The two causes were consolidated for trial as in equity. In No. 16057 the district court found defendant's order of disapproval was unjust, unreasonable and not supported by the evidence and ordered defendant to approve the application of Monona-Harrison district. See Code section 455 A. 23, I.C.A. In cause 16125 the court held the only power conferred upon defendant to approve or disapprove such an application by a drainage district is that conferred by the third paragraph of Code section 455 A. 19, I.C.A. based upon defendant's determination whether the proposed work "will adversely affect the efficiency of or unduly restrict the capacity of the floodway". The court also held in effect that section 455 A. 22 was not applicable to such a project as the Gaynor plan and conferred no authority upon defendant it might exercise in passing upon Monona-Harrison's application.

Defendant council appealed to us from the decree in each case. Four days before submission of the appeals the trustees of Monona-Harrison district moved to dismiss the appeal in 16057 as to them because of the council's failure to file copy of the printed record, and copies of defendant's brief and argument, for their attorneys as required by 58 I.C.A. Rules of Civil Procedure 342(a) and 343. No one objected to sustaining the motion and we sustained it. This leaves the declaratory judgment action, No. 16125, for our determination.

The Gaynor plan is fully explained in Johnson v. Monona-Harrison Drainage District, 246 Iowa 537, 68 N.W.2d 517. We there affirmed a decree dismissing an appeal by landowners from an order of the trustees authorizing the repairs and improvements contemplated by the Gaynor plan. We will here refer as briefly as possible to the plan and the circumstances which led to its adoption.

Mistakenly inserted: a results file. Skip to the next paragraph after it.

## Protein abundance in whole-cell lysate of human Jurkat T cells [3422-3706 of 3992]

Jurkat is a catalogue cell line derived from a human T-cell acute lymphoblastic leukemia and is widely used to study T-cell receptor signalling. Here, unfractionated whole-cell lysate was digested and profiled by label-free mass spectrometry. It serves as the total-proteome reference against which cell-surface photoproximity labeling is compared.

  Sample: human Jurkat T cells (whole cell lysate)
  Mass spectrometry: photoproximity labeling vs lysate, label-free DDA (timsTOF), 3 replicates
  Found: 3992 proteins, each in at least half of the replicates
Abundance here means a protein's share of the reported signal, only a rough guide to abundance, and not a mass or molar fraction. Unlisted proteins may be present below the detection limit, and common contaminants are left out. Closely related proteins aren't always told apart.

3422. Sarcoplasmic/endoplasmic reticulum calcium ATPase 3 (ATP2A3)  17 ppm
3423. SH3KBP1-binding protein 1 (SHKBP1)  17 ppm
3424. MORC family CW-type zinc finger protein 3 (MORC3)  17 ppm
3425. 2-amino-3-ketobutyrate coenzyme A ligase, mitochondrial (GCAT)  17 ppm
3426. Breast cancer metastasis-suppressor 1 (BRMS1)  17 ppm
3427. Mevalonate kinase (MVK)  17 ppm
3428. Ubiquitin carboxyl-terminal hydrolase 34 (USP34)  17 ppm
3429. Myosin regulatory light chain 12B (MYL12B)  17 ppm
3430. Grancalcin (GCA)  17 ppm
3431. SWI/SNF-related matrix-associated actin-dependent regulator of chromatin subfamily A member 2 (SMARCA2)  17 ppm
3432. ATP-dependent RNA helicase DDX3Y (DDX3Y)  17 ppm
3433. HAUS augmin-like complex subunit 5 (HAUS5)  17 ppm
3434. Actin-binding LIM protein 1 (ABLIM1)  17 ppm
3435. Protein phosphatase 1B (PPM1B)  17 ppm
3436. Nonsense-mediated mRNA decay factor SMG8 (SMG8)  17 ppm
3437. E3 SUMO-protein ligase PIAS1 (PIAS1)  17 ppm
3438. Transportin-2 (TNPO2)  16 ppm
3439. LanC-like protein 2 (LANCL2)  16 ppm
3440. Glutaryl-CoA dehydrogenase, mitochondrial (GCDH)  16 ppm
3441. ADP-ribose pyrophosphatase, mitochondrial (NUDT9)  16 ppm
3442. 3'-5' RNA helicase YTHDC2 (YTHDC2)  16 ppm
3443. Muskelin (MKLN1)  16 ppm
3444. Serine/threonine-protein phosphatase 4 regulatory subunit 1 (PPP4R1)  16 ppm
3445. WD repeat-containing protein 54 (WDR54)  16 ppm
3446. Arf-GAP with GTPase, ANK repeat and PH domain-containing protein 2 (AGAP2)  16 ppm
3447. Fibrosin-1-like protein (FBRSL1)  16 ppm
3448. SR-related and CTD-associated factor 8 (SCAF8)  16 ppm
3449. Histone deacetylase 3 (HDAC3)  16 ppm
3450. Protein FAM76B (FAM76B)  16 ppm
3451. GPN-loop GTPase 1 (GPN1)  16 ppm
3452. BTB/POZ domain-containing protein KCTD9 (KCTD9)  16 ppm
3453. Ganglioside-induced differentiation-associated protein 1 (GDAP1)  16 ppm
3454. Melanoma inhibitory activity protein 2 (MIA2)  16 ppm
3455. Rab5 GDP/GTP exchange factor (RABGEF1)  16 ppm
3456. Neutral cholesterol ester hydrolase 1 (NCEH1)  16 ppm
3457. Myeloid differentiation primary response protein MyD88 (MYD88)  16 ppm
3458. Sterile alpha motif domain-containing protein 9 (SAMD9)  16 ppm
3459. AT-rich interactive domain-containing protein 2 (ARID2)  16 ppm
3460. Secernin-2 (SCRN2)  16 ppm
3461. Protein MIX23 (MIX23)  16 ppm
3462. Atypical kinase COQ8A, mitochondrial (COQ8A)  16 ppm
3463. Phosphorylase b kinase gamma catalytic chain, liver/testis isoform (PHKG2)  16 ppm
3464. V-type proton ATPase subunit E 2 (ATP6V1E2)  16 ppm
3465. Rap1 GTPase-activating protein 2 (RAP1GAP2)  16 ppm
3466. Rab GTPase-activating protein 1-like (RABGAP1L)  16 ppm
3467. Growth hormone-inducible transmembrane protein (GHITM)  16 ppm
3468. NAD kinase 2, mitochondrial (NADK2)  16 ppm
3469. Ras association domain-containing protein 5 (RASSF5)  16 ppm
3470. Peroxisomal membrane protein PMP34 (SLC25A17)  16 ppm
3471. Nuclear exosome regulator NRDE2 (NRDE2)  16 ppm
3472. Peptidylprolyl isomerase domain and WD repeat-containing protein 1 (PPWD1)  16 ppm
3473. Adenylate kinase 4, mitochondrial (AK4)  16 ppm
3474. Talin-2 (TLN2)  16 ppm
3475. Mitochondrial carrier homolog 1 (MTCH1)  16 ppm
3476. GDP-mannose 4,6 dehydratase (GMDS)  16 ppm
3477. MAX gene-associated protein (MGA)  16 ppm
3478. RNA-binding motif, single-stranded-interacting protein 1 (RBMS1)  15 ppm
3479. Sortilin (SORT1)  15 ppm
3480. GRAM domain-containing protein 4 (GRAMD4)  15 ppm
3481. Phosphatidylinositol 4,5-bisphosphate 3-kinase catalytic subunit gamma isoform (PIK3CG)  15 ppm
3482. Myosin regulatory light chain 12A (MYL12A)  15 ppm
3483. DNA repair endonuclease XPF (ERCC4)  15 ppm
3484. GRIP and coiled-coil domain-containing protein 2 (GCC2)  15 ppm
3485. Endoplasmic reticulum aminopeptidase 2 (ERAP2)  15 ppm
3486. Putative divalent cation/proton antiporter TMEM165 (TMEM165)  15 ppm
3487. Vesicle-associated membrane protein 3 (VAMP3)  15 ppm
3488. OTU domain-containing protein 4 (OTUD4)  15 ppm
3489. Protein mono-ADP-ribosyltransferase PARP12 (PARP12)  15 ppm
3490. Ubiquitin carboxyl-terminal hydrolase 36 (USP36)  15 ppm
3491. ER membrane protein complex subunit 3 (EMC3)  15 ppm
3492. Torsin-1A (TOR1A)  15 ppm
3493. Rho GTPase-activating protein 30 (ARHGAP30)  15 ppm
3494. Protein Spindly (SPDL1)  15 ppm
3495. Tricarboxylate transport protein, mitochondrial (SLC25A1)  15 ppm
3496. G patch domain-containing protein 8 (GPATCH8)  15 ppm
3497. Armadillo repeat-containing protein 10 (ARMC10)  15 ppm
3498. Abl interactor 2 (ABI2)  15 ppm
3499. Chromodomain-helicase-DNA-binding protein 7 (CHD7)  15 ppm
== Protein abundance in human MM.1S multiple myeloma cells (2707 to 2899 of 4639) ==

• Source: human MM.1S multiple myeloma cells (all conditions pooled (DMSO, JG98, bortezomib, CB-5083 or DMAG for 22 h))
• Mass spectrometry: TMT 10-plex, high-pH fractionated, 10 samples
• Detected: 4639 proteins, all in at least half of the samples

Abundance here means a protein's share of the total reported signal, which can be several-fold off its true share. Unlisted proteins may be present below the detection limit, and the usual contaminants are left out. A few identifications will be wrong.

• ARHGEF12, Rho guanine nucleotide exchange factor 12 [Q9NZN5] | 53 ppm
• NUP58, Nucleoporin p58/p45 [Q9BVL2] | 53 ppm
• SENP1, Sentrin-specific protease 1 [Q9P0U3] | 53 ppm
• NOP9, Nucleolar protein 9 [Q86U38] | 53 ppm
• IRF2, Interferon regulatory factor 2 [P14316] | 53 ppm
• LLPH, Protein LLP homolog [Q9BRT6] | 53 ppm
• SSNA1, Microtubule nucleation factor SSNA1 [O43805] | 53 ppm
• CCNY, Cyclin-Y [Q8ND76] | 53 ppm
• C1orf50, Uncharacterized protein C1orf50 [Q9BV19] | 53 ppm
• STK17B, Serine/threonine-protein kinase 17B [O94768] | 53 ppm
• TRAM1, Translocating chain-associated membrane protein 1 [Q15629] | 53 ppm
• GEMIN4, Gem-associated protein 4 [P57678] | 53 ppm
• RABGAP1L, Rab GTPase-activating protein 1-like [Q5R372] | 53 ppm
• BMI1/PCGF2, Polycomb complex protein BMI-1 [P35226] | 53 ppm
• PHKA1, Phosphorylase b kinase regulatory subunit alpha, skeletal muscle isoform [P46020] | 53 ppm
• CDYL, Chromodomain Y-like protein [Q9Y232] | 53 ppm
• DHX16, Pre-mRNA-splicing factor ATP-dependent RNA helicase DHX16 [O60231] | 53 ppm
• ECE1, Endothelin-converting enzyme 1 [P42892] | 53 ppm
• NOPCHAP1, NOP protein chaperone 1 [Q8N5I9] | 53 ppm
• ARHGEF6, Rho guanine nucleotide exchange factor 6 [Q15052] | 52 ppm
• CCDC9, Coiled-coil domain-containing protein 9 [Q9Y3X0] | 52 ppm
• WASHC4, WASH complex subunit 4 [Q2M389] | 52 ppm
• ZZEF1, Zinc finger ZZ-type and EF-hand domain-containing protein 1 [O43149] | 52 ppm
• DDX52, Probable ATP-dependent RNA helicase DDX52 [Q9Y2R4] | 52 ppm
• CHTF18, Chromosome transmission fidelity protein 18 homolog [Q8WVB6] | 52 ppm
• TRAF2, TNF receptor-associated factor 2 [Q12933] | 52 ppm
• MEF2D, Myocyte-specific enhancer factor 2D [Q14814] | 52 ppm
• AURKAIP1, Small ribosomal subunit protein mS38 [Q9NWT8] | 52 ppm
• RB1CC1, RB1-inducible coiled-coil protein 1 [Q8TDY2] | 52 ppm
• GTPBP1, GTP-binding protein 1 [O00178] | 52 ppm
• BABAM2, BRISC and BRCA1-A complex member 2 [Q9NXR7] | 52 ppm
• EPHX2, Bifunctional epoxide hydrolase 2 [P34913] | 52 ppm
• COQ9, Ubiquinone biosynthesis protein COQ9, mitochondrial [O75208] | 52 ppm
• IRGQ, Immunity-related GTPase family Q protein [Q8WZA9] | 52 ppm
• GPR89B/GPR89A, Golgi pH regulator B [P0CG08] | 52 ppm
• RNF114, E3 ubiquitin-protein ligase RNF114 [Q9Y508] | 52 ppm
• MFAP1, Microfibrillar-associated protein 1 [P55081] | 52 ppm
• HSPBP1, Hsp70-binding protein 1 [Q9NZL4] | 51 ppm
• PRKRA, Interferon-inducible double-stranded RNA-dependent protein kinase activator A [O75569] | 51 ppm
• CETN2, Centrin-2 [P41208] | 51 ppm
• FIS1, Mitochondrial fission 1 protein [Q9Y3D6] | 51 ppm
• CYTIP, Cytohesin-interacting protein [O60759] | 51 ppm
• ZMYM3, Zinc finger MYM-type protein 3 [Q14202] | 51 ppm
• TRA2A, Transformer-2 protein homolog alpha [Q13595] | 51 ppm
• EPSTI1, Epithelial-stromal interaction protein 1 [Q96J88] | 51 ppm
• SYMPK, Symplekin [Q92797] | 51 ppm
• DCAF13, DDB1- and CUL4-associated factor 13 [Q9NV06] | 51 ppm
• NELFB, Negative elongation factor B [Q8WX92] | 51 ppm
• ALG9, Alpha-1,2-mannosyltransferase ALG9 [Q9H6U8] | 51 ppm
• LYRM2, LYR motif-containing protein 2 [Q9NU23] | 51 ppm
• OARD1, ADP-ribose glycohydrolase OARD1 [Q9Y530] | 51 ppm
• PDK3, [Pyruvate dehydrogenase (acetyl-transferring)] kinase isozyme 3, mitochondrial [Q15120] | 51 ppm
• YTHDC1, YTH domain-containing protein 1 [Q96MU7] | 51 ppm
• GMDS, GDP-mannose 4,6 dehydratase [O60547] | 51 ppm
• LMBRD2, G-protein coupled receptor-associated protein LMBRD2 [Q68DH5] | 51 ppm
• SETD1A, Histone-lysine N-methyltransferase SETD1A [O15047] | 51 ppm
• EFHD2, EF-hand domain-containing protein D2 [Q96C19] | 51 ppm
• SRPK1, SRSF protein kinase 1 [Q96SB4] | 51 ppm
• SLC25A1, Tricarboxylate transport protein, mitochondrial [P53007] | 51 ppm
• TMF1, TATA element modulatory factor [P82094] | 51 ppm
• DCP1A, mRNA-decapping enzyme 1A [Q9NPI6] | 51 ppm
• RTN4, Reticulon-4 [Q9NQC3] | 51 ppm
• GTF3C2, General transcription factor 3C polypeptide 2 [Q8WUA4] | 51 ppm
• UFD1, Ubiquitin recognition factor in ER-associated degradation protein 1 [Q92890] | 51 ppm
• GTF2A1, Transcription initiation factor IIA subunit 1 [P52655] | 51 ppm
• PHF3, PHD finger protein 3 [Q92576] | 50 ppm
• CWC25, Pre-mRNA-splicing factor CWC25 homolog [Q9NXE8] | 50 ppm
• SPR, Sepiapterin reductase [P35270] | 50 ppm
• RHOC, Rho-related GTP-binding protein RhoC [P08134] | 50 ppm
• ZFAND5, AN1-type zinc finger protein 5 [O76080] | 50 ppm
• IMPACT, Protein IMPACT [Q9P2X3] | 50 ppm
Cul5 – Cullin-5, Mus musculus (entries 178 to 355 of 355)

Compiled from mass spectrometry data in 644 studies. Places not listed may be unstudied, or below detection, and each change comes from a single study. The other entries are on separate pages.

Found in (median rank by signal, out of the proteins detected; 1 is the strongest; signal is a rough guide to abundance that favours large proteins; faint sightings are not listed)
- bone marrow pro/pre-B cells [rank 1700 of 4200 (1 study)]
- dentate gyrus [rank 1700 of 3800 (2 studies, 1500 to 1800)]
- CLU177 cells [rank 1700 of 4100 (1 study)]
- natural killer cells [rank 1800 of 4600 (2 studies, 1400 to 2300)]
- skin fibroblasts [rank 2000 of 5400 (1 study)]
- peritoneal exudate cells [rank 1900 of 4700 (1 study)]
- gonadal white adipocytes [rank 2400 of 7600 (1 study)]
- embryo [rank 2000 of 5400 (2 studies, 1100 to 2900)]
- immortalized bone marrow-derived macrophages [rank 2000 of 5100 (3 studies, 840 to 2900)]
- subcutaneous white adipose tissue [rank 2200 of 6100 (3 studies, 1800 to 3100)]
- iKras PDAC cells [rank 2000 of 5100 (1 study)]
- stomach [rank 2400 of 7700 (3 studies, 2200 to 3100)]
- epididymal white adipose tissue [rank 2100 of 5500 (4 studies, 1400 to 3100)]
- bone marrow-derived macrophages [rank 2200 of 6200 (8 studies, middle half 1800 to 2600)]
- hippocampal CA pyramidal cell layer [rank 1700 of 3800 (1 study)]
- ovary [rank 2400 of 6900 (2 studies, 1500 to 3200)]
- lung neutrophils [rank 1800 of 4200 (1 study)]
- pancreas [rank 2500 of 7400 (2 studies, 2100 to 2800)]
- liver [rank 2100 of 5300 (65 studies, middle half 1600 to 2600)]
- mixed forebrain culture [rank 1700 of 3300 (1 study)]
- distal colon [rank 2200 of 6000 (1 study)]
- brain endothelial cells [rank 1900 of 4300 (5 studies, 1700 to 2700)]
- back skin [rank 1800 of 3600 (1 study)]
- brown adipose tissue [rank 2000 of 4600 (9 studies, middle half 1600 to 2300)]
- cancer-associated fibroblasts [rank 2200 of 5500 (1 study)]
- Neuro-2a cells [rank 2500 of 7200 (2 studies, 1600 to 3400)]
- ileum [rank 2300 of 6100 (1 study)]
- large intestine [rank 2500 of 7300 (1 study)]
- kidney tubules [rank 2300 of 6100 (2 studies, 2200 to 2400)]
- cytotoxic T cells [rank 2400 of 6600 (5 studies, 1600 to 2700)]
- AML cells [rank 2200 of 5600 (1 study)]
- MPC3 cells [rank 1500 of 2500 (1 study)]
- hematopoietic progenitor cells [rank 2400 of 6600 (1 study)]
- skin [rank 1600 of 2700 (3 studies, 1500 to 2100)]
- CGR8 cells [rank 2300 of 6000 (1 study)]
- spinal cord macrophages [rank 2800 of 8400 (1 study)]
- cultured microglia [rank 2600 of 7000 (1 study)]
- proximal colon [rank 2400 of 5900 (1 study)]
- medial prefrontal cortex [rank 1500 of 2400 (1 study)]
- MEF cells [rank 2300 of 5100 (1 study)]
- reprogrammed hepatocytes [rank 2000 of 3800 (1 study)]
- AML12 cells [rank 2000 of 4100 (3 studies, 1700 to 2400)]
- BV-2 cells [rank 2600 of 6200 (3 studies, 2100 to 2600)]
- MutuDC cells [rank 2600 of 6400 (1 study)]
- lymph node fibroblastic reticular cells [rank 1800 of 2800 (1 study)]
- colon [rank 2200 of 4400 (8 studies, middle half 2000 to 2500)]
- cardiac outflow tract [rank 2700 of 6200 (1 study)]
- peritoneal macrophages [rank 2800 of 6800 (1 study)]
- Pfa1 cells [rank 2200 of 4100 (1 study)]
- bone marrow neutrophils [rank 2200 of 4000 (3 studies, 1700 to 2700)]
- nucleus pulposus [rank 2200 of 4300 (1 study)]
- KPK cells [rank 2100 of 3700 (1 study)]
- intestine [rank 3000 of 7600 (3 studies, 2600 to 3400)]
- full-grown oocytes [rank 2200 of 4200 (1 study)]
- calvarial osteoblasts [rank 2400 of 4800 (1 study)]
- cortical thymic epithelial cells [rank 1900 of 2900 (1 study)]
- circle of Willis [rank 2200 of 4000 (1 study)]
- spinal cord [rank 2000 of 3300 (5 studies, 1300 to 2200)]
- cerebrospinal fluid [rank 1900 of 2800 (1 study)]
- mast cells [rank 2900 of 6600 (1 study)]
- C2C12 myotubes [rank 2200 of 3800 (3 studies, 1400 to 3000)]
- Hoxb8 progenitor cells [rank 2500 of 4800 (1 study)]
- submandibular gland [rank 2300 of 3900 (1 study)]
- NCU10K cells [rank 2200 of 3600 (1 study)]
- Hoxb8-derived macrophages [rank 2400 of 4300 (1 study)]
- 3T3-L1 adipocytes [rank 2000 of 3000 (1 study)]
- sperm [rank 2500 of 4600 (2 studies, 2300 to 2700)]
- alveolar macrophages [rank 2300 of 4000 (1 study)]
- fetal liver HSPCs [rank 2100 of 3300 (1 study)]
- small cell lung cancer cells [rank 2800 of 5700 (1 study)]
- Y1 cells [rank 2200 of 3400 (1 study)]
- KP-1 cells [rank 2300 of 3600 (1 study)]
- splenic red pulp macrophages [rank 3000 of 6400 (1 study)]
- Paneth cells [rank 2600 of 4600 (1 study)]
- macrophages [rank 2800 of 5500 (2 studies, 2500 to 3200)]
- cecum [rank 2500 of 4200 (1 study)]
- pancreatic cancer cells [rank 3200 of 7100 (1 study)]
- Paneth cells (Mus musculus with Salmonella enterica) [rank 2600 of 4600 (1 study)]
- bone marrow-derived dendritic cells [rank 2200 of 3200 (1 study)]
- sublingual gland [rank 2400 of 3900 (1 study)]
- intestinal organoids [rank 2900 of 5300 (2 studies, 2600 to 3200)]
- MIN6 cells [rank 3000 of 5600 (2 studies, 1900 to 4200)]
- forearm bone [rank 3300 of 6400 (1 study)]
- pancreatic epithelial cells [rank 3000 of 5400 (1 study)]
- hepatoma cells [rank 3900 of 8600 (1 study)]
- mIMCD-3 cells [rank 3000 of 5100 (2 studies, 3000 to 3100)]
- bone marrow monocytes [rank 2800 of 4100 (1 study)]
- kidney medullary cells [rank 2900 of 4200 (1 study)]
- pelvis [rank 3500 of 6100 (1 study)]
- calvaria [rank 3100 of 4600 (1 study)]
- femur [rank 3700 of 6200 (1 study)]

The Little Sioux river has its source in southern Minnesota, flows generally south and southwest through Woodbury and Monona counties and outlets in the Missouri river in Harrison county. The main Monona-Harrison drainage ditch in those two counties generally parallels the Little Sioux to the west thereof. At a point near the town of Turin in Monona county where the river and ditch are a little less than one-fourth mile apart an east and west *801 ditch was built between the two, generally perpendicular to each. It is known as the equalizer. The theory behind its construction seems to have been that when water was high in the Little Sioux part of the water would be diverted through the equalizer into the Monona-Harrison ditch. Also that when water was high in that ditch part of it would be diverted through the equalizer into the river.